Croatia’s tourism minister says the UK’s decision to impose a 14-day quarantine on anyone returning from the country is unfair, despite the recent rise in coronavirus infection rates.
From the early hours of Saturday morning, anyone coming back to the UK from Croatia, Austria and Trinidad & Tobago will now be required to isolate for two weeks.
Tourism minister Frano Matusic told Sky News: “When we heard the UK government’s decision we thought ‘this is not fair’ because Croatia is really a safe destination.”
The latest seven-day rates from the European Centre for Disease Prevention and Control for Croatia were 31 COVID-19 cases per 100,000 people.
By comparison, the UK recorded 11 cases per 100,000 people in the seven days to 20 August.
Speaking from the popular tourist destination of Dubrovnik, the minister added: “Today, Croatia is on the list for many European countries as a safe destination still. Of course, it is true we have some serial hotspots in Croatia, but we didn’t register until now any infections in hotels, camps and other accommodation facilities.
“This is very important because this means the staff and guests respect the epidemiological measures. We appeal to the UK government to replace the 14-day quarantine measure with reliable tests.”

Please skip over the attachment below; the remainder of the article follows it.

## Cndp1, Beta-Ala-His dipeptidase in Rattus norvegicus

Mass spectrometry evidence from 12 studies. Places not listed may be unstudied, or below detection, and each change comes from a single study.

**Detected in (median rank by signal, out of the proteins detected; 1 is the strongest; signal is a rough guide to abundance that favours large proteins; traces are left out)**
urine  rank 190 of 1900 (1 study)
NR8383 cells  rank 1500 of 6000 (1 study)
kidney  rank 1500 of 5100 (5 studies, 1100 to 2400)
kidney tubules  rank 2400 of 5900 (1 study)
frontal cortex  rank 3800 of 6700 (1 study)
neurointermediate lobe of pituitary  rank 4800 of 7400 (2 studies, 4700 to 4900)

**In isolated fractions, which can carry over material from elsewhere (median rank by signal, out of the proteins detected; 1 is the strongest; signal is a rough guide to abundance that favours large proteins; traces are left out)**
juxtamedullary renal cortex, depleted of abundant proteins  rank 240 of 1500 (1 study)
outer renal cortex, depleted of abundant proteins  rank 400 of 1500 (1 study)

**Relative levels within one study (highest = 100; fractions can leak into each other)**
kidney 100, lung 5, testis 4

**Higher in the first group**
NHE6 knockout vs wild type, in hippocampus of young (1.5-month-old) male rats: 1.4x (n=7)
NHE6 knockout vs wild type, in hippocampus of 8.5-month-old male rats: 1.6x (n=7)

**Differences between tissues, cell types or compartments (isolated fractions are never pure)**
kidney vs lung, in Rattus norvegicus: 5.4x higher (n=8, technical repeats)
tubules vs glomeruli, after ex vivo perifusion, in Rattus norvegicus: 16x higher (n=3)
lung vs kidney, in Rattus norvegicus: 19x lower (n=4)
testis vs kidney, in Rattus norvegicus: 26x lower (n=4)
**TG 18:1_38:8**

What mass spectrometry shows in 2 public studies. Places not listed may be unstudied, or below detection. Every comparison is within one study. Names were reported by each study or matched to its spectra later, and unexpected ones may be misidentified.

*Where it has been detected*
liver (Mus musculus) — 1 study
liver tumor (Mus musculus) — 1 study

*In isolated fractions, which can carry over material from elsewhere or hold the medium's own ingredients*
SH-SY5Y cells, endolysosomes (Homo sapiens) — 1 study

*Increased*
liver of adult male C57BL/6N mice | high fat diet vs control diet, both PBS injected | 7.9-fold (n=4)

Reiterating his disappointment over the new ruling, he said Croatia currently has about 700,000 tourists. Approximately 120,000 are domestic visitors, while the remainder are from neighbouring countries including Germany and the UK.
Google searches for “flights to UK from Croatia” peaked on Thursday at 6pm, shortly after it was announced the country was being removed from the safe list.
Some holidaymakers also complained of a spike in flight prices, with flights jumping up by hundreds of pounds.
Mr Matusic said the country’s epidemiological sector is now closely following each new COVID-19 case.
He also blamed young people in the country’s capital Zagreb for causing one of the infection “hotspots” – saying the latest cases there had been connected to nightclubs.
He said that, in Dubrovnik, there were “only two or three people with coronavirus in hospital now”.
Mr Matusic said both staff and holidaymakers must respect the social distancing measures but insisted “all the guests feel safe in Croatia”.
Additionally, he called for “reliable tests to prove you are not infected”, suggesting they could be supplied in Croatia or at the airport before leaving the airport.
While Mr Matusic admitted the UK’s new measure would negatively affect the remainder of this year’s tourist season, he insisted the Croatia had already had “unexpectedly impressive” visitor figures despite the pandemic.
Meanwhile, demand for flights to Portugal has soared after it was announced arrivals from the country will no longer need to quarantine.
Flight bookings for Portugal spiked over 2,000% immediately following the announcement, according to flight comparison site Skyscanner.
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